I would be very satisfied with fruit, nuts, and whipped cream for dessert, plus an optional cookie.

Dairy is out, though, don't forget.

But hard cheese is okay....there are a number of classic fruit-and-cheese pairings, though, so maybe dessert is just a fruit and cheese tray and people can pick and choose what they want?
posted by EmpressCallipygos at 7:43 AM on August 19, 2009

Rice noodles with peanut sauce
grilled, marinated meat on a stick w/ veggies.
Fish and tomato curry
Lemon chicken (use rice flour to dredge)
In the Northern hemisphere, it's surplus vegetable time. Fresh tomatoes, eggplant, chard, green beans, etc., are abundant and fresh.
posted by theora55 at 7:58 AM on August 19, 2009

Oh, my gosh, am I invited to dinner?! Your guest has the exact dietary restrictions I do, for fructose malabsorption (FM). If that is what they have, then something to consider is that tomatoes, onions, and excessive amounts of garlic can also be problematic.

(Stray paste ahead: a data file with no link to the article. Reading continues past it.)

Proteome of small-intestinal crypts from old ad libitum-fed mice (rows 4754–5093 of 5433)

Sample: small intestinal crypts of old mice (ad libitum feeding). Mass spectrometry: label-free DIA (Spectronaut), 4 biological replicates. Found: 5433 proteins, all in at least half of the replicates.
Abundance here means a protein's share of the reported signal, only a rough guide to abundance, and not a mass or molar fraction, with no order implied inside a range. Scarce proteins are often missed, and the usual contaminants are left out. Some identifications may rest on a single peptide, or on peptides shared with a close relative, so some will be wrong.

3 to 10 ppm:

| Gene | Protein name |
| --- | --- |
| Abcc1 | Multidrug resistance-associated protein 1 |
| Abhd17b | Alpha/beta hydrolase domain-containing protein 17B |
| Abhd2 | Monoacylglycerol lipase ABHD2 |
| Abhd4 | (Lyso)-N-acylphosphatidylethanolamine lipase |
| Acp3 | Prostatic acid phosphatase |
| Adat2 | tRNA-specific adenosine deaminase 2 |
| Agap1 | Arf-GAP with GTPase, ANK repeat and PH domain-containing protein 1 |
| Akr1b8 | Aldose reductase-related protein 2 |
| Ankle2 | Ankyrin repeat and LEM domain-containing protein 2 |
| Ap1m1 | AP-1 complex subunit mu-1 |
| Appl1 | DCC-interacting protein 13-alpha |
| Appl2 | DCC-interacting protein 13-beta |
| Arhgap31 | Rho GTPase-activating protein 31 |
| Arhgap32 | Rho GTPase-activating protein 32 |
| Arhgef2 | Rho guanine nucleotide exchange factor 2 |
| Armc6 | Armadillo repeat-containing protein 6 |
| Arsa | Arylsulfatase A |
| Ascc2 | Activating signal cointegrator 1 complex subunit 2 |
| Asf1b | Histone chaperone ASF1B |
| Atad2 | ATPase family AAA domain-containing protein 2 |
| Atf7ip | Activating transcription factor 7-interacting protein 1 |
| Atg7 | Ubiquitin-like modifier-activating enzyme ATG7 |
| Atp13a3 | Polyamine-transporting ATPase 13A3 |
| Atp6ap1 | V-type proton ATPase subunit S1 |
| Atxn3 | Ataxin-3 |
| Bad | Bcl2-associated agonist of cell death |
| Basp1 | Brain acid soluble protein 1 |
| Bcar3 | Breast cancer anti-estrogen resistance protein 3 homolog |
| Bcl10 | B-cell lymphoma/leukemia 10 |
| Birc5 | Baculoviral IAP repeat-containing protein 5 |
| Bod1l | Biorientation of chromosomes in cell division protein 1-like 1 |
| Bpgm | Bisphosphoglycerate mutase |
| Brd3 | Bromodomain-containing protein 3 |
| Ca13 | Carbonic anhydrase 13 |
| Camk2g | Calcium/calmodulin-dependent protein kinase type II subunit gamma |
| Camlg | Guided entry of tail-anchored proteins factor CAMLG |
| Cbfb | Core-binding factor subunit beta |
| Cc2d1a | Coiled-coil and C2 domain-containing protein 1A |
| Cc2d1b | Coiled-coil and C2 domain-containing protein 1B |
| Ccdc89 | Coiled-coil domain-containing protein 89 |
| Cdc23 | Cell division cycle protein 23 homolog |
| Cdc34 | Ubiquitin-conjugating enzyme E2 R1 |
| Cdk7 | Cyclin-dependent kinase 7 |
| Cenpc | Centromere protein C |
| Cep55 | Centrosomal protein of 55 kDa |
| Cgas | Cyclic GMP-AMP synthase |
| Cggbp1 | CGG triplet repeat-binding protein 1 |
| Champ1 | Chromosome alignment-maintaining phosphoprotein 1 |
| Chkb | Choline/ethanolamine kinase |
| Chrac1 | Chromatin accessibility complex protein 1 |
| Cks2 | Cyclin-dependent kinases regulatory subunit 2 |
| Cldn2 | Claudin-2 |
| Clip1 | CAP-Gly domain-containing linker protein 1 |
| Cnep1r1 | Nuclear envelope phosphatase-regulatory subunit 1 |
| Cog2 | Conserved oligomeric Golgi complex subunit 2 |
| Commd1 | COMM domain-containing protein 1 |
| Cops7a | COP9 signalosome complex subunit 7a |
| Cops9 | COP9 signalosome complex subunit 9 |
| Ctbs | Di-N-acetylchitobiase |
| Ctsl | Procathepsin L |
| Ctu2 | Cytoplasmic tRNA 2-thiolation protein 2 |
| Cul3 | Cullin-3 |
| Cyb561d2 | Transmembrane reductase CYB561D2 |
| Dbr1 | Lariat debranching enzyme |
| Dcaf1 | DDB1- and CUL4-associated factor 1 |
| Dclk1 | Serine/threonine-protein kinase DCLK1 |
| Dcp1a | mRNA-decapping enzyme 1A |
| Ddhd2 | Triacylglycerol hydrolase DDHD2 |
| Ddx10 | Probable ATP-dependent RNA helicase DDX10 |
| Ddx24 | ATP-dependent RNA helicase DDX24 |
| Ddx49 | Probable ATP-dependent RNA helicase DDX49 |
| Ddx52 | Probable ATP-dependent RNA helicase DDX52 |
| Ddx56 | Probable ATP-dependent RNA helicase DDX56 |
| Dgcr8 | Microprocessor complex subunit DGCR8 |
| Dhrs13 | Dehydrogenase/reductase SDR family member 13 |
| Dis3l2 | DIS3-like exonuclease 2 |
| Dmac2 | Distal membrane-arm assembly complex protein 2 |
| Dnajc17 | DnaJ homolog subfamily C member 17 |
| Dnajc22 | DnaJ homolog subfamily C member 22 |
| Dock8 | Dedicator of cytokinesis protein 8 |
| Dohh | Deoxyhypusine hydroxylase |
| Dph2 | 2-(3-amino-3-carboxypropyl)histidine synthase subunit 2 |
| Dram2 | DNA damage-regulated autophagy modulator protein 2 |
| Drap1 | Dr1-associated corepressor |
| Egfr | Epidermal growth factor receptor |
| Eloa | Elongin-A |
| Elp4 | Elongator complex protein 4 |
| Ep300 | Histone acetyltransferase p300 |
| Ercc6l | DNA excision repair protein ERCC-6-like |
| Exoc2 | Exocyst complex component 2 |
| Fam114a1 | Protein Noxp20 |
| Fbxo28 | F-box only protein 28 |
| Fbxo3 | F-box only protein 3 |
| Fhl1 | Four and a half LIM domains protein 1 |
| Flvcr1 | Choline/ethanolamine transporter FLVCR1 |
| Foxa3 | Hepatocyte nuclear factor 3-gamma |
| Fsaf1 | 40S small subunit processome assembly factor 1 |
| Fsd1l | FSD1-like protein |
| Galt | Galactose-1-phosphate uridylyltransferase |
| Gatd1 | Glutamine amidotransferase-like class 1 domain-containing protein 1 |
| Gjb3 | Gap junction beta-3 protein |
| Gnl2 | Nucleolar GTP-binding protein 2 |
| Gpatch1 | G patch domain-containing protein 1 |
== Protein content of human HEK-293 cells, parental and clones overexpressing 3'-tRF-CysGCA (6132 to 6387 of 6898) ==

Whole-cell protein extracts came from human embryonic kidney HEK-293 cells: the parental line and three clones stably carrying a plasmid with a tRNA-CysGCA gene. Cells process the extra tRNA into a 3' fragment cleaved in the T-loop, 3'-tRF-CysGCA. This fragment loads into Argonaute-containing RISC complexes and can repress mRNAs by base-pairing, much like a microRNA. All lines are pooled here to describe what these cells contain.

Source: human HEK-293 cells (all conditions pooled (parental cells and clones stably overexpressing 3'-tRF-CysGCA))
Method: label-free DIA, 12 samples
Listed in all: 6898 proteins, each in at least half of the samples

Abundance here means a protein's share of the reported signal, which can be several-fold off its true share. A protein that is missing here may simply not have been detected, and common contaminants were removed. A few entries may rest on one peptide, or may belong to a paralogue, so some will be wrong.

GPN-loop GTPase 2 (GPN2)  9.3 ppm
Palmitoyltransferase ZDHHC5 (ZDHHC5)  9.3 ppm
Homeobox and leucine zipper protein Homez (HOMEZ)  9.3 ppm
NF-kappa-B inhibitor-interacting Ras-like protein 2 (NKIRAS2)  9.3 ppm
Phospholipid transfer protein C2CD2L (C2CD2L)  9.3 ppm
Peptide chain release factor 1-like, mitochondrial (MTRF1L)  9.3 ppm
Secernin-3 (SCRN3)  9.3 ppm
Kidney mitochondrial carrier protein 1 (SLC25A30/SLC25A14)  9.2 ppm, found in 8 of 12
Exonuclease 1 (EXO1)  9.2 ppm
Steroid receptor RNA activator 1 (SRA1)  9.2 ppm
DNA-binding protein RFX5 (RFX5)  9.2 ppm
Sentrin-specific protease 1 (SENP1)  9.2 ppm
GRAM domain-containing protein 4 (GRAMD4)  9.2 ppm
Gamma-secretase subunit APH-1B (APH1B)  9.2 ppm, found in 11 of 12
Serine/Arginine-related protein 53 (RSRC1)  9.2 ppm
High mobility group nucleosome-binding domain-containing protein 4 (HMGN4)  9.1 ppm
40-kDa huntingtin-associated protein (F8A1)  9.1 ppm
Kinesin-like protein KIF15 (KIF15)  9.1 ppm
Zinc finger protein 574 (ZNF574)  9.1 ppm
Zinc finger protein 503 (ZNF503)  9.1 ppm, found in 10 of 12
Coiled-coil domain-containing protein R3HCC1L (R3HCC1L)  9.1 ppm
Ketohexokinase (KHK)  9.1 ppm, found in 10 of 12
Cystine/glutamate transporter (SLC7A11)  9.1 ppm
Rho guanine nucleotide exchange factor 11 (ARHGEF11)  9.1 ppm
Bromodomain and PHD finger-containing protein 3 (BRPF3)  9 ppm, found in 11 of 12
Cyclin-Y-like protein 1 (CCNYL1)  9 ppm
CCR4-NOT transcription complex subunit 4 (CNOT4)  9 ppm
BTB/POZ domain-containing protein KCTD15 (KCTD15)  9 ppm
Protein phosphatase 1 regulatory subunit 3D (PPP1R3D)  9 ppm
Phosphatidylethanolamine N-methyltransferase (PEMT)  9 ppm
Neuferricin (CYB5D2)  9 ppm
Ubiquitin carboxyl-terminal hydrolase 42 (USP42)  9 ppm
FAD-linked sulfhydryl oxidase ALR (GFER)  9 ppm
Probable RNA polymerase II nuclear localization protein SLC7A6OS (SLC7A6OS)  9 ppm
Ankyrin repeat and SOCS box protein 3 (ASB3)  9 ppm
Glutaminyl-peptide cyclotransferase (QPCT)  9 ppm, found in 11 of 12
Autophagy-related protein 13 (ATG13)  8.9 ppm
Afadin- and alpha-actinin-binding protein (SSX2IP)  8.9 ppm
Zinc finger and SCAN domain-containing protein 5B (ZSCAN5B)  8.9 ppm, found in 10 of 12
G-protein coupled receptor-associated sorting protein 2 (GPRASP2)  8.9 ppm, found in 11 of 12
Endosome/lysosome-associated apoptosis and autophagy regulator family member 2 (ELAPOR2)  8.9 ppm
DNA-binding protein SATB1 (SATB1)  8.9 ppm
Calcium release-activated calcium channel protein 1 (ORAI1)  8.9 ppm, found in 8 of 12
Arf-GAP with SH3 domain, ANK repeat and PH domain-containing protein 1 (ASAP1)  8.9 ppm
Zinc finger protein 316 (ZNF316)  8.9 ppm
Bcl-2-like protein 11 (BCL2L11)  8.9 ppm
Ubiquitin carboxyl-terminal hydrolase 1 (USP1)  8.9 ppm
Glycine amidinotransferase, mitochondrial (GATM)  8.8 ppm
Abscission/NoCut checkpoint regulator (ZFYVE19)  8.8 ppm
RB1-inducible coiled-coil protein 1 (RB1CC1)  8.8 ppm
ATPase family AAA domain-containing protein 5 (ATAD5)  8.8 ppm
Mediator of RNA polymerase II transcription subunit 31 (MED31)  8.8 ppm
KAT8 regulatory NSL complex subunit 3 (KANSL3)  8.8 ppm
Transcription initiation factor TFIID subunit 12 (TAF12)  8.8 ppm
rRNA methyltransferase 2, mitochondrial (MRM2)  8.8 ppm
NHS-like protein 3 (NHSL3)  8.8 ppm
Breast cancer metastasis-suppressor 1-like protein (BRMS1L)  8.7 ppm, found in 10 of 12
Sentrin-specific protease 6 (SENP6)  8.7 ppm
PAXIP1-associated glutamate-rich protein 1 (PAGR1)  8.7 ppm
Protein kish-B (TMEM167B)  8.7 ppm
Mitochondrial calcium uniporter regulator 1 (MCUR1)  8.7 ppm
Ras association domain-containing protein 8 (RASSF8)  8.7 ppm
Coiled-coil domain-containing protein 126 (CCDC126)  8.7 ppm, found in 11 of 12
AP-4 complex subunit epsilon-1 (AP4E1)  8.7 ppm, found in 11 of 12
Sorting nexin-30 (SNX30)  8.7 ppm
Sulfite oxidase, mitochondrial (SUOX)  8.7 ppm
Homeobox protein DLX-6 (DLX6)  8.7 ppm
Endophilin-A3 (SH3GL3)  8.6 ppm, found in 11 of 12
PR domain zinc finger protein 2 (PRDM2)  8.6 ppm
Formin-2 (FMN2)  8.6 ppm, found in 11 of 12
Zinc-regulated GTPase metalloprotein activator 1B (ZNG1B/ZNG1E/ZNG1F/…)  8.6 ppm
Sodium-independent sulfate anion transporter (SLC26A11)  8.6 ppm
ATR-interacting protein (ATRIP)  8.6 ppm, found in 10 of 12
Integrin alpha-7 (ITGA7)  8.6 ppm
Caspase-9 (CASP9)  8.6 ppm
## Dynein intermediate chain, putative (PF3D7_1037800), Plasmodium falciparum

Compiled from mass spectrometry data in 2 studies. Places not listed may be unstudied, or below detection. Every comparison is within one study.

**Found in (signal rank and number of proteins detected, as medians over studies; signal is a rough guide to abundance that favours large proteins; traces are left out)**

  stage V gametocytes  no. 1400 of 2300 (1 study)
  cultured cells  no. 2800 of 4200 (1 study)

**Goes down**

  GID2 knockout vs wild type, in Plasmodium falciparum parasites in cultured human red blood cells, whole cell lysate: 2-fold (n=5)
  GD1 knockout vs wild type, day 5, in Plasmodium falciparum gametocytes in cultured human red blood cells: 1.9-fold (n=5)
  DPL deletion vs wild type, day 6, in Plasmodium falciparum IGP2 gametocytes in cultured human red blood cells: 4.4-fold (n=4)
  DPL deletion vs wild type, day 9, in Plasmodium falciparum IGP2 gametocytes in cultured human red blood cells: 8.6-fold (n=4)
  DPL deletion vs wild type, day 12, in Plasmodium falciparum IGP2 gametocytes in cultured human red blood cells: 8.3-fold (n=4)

That being said - your original idea of a roast with herbs and spices sounds perfect. Perfect!! Or a roasted chicken. Veggie side dishes should be ok too - broccoli, spinach, cauliflower, eggplant, and leafy greens are all good options. Beans (even green beans) might be tricky. Potatoes are also tricky for people with FM - some of us can eat them, some of us can't.

If the guest has FM, then the perfect dessert right now would be berries from the farmers market (or other high quality source).

If your guest's restrictions are indeed due to FM and you want to MeMail me your menu before you proceed, feel free - I've been dealing with this condition a long, long time and love to provide guidance about it. And even if it's not due to FM, feel free to ping me, as the restrictions are very similar.
posted by chez shoes at 8:38 AM on August 19, 2009

If you're doing a roast and need a side, pao de queijo are delicious and gluten-free (these are the rolls served at Brazilian churrascarias). As an added bonus, you can make these ahead of time, freeze them in roll form, and just pop them into the oven 1/2 an hour before the guests arrive.
posted by cranberryskies at 10:56 AM on August 19, 2009